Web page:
Meloidogyne petuniae n. sp. (Nemata: Meloidogynidae), a Root-knot Nematode Parasitic on Petunia in Brazil

J. M. Charchar, J. D. Eisenback, H. Hirschmann

Abstract


Meloidogyne petuniae n. sp. is described and illustrated from specimens parasitic on petunia (Petunia hybrida L.) in Brasilia, Brazil. The perineal pattern of the female is elongate to ovoid with a high, squarish arch and widely spaced, coarse striae. The stylet of the female is 12.9-16.5 µm long and has three small, rounded knobs that are distinctly set off from the shaft. Each knob is marked by a deep longitudinal indentation posteriorly and anteriorly. In SEM the base of the shaft appears to be divided into six distinct ridges. The excretory pore opens about 15.4-53.6 µm from the head end. Males are approximately 0.8-2.2 mm long. Most specimens have a high and narrow head cap, but in some the head cap is narrow and low. The stylet of the male is 21.1-26.0 µm long and has small, rounded knobs, set off from the shaft, but not indented as in the female. Second-stage juveniles are 353-464 µm long; the labial disc is fused with the medial lips to form a dumbbell-shaped head cap; the medial lips are indented posteriorly; and the head region is marked with one to two irregular annulations. The stylet is 9.2-10.8 µm long and has rounded, posteriorly sloping knobs. The tail is slender, approximately 46.4-57.2 µm long, and has a short hyaline terminus, 10.3-13.5 µm long. The somatic chromosome number is 2n = 41 and the esterase phenotype is VS1-S1, with S1 being a weak band. The malate dehydrogenase phenotype is N1, which is unique for this species. Petunia, tomato, tobacco, pea, and bean are good hosts; pepper, watermelon, and sweet corn are poor hosts; and peanut, cotton, and soybean are non-hosts. Galls produced by this species are smaller on petunia than on tomato.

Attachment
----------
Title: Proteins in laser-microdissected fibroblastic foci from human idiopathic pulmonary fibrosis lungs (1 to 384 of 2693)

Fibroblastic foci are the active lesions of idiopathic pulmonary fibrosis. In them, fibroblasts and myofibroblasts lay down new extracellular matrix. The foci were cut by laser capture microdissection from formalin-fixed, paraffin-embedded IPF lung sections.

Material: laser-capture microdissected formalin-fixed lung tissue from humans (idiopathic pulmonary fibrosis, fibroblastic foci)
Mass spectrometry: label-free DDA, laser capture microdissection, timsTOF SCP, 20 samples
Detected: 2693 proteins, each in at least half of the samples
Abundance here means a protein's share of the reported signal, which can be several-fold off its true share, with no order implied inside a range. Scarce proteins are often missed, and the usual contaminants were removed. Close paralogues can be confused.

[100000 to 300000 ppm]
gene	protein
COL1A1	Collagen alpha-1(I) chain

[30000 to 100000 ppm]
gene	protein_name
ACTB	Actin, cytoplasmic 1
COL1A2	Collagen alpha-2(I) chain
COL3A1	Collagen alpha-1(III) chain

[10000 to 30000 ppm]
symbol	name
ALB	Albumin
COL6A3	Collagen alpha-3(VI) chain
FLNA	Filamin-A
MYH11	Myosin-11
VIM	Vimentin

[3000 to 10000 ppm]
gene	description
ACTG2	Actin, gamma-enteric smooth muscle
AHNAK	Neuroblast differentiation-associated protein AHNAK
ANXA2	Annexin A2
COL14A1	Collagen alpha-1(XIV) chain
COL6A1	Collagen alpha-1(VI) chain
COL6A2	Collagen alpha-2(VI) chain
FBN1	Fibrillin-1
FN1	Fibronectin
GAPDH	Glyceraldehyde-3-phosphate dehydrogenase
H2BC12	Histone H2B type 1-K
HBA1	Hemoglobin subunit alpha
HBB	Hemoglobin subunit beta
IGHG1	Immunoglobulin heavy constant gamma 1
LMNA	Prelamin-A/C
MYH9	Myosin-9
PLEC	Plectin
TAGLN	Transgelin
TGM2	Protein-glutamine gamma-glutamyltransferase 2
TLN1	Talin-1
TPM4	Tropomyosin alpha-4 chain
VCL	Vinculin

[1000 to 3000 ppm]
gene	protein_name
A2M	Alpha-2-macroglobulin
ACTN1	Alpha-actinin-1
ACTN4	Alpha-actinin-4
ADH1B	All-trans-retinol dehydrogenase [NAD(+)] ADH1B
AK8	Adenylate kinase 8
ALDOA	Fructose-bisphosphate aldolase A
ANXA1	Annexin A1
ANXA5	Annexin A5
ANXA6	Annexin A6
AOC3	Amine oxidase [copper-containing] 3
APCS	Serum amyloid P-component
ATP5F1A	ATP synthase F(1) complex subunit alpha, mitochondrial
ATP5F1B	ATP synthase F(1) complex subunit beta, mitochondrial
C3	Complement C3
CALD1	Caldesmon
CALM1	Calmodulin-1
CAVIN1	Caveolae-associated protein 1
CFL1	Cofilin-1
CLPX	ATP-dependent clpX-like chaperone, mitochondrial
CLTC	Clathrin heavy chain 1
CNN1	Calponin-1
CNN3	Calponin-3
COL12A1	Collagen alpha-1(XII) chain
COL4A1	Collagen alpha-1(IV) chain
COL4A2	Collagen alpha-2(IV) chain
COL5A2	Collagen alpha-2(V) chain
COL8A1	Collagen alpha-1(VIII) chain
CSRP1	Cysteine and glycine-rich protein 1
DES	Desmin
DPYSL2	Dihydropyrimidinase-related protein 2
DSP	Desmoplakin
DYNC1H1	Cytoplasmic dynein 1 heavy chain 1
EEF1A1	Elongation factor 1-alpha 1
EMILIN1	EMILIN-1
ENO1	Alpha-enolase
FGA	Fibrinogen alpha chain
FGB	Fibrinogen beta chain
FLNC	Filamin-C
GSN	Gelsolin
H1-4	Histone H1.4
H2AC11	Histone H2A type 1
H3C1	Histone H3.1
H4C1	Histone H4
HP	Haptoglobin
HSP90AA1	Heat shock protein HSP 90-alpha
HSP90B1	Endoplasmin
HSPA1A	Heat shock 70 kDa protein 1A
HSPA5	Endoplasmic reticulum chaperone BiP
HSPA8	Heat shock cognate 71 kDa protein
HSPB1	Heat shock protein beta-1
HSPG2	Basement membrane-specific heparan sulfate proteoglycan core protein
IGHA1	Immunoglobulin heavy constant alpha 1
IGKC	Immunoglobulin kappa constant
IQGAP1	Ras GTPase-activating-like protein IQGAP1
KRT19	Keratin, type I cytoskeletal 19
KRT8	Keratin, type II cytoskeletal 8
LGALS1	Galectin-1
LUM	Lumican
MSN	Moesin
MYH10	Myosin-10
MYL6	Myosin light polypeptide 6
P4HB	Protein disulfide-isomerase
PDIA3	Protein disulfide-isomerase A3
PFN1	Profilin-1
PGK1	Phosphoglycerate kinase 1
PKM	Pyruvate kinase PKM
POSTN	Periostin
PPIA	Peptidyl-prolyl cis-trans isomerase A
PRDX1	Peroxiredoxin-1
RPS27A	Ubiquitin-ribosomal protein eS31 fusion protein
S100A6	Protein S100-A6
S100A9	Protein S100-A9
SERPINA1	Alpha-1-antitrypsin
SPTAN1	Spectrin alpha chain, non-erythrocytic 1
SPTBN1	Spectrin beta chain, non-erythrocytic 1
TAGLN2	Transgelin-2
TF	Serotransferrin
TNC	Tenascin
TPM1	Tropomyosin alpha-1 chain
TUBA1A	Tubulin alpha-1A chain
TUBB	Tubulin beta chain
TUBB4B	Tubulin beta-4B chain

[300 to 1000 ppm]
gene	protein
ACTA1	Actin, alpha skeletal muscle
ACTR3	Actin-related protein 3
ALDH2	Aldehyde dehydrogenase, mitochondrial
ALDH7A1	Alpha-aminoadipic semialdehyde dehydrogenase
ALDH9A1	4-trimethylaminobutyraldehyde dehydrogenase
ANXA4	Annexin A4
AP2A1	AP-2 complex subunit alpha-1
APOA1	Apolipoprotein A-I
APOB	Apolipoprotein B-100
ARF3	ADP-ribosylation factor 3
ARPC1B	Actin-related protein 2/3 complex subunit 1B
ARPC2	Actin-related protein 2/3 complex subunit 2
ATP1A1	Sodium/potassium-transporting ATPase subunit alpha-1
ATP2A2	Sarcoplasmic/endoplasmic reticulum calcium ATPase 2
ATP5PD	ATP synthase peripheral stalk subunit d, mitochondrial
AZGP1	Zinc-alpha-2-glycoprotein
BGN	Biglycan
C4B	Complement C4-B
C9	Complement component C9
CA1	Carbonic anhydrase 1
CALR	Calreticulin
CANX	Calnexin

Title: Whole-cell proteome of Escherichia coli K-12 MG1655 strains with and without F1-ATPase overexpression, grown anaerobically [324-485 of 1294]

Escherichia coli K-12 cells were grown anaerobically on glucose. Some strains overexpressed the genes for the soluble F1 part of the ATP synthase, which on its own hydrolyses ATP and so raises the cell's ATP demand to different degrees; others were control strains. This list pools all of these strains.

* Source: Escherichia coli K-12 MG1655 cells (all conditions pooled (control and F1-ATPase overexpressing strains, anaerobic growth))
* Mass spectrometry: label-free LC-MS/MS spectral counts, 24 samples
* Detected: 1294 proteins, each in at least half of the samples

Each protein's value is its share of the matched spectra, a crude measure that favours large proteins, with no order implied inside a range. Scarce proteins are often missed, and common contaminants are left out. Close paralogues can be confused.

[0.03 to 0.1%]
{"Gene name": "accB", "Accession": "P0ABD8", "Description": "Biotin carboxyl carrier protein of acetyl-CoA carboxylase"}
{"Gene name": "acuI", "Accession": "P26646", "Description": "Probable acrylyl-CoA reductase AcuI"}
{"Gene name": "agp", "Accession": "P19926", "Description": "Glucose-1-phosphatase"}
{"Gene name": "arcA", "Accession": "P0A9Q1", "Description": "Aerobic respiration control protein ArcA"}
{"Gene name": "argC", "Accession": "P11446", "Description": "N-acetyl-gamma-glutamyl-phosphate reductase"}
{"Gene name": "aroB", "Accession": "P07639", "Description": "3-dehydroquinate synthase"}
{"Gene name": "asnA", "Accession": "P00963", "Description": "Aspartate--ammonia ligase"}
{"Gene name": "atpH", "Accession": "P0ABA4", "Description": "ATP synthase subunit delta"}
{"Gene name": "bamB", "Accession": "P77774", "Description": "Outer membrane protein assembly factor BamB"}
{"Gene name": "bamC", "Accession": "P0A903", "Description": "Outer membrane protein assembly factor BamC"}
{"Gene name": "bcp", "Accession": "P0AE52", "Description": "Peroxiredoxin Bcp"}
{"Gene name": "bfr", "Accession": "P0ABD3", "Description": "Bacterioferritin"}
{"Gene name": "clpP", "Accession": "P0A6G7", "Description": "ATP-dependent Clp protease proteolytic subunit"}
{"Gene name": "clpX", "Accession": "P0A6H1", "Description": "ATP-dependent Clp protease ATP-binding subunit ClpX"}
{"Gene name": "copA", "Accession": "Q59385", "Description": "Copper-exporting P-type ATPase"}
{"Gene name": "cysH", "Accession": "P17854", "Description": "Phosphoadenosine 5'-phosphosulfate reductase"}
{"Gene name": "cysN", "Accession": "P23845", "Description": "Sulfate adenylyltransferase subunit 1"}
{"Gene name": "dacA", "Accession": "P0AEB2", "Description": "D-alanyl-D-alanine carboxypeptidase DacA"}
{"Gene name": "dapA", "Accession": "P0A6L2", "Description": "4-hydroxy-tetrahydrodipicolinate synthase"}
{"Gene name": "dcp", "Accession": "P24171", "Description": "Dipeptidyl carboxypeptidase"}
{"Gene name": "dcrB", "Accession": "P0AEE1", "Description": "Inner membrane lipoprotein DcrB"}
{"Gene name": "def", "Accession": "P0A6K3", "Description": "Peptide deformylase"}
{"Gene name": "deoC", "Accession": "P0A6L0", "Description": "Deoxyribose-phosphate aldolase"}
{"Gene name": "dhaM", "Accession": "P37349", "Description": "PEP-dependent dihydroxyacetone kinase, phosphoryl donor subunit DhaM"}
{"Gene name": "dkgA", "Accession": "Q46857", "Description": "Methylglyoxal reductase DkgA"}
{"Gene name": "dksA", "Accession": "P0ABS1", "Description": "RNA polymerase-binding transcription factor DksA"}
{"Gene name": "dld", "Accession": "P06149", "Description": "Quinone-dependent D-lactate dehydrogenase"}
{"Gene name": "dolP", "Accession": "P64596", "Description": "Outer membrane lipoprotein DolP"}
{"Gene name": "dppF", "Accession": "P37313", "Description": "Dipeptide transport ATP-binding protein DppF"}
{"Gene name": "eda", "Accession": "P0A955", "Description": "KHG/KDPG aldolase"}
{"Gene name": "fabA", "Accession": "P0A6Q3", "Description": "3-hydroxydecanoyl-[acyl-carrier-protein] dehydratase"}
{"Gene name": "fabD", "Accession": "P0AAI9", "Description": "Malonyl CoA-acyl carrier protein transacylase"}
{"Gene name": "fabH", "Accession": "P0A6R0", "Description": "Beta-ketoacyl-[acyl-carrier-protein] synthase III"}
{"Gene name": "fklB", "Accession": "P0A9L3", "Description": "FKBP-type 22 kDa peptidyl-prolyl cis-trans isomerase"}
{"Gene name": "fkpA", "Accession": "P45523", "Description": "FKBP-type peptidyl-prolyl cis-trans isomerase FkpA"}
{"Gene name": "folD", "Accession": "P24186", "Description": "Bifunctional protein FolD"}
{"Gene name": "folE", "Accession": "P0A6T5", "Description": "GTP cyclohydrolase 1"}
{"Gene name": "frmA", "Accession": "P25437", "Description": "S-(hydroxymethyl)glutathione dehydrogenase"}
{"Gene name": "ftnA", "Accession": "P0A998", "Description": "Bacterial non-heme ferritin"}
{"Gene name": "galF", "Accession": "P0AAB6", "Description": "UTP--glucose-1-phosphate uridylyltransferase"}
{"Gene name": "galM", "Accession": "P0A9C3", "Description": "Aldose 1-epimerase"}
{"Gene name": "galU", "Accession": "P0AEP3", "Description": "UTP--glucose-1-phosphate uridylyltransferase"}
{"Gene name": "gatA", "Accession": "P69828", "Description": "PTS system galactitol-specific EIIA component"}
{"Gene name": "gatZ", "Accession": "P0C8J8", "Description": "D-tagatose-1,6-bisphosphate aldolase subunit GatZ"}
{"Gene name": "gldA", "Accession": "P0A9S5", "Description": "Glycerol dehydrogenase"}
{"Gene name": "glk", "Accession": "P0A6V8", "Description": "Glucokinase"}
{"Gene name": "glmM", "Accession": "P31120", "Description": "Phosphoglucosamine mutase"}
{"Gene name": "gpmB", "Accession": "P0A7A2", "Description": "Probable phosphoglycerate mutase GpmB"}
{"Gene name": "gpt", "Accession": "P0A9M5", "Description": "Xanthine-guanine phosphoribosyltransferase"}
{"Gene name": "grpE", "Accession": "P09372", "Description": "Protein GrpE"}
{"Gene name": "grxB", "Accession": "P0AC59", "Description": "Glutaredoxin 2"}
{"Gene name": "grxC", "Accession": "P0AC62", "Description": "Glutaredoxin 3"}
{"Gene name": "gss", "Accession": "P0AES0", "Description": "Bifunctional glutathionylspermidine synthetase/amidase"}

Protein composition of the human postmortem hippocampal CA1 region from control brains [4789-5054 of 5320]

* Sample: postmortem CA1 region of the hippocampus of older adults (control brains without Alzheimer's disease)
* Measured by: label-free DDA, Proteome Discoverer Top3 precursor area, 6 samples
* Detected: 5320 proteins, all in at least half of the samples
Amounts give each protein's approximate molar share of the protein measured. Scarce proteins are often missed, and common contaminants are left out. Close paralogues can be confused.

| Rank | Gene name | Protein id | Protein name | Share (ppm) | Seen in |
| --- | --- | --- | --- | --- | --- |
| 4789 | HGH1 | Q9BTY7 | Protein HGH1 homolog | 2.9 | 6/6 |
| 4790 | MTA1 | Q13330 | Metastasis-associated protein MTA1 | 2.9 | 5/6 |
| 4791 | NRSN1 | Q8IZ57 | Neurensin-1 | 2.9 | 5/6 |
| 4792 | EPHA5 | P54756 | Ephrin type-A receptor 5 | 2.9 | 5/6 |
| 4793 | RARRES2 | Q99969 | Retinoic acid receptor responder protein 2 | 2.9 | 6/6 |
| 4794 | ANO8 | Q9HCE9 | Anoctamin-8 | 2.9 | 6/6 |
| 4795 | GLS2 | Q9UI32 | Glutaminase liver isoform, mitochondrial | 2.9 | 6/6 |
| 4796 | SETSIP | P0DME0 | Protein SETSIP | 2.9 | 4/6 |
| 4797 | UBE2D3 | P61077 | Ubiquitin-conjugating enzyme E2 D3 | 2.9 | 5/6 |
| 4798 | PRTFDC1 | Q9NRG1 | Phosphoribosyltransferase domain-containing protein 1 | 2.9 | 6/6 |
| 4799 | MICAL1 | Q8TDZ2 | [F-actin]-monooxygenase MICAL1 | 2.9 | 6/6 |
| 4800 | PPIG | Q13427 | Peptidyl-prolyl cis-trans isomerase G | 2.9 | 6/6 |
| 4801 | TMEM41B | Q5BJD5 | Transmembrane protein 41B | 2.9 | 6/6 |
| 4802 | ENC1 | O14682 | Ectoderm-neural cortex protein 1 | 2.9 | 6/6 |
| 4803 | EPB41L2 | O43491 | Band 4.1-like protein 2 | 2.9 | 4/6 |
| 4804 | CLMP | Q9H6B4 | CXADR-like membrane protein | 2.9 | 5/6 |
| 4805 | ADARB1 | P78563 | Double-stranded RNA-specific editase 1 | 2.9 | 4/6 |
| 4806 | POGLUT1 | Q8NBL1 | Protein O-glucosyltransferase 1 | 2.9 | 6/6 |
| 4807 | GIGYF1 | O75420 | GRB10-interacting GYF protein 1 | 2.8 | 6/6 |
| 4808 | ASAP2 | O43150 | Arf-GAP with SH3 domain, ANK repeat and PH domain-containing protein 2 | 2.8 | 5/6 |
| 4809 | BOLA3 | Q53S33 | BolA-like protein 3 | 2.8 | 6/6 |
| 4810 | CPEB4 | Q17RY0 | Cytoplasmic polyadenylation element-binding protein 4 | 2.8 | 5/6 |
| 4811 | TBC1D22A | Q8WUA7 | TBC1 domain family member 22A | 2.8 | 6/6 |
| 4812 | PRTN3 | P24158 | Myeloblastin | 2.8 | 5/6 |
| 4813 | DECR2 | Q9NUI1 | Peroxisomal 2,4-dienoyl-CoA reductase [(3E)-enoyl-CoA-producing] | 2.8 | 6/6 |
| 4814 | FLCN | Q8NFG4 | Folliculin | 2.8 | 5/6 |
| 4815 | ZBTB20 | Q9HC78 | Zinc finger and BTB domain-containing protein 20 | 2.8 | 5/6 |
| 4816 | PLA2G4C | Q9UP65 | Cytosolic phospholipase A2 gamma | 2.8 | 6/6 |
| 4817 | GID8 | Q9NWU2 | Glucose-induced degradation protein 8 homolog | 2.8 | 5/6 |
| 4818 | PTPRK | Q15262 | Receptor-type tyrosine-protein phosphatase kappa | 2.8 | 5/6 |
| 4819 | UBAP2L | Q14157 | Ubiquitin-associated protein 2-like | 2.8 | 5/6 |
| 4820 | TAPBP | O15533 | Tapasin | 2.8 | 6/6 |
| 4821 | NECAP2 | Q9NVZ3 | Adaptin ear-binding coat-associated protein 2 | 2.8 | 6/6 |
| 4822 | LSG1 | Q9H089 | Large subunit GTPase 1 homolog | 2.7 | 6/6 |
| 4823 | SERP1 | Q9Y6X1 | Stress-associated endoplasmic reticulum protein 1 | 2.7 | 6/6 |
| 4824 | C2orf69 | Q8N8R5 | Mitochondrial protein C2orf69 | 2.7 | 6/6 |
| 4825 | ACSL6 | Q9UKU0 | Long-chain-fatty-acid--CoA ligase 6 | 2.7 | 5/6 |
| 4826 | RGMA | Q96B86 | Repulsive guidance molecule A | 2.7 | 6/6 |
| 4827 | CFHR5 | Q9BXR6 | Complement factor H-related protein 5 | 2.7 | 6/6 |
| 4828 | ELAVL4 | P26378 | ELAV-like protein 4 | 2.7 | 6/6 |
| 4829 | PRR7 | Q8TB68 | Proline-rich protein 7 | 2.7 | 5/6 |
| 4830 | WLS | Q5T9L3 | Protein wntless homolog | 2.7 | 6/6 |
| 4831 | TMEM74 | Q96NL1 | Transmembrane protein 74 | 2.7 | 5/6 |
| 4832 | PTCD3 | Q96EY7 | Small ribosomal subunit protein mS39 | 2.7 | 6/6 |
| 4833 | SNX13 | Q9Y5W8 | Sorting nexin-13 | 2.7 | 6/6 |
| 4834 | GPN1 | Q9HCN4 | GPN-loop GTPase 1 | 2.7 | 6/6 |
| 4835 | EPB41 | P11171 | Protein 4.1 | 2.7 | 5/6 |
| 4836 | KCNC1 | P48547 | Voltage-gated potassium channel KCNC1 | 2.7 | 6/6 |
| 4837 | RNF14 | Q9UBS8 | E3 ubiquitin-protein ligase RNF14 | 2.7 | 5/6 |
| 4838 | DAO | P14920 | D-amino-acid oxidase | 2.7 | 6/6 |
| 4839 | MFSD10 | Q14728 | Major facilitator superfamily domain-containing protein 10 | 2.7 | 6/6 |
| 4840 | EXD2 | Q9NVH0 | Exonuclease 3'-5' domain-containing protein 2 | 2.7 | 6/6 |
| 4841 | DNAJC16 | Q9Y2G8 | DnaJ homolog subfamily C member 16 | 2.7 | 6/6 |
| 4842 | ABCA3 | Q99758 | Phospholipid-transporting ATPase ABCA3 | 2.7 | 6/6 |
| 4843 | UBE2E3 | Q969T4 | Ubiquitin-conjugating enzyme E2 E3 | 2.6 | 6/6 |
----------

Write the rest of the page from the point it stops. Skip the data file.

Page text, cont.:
Keywords


brazil; host range; meloidogyne petuniae; nematode; new species; petunia; root-knot nematode; scanning electron microscopy; taxonomy

Full Text:

PDF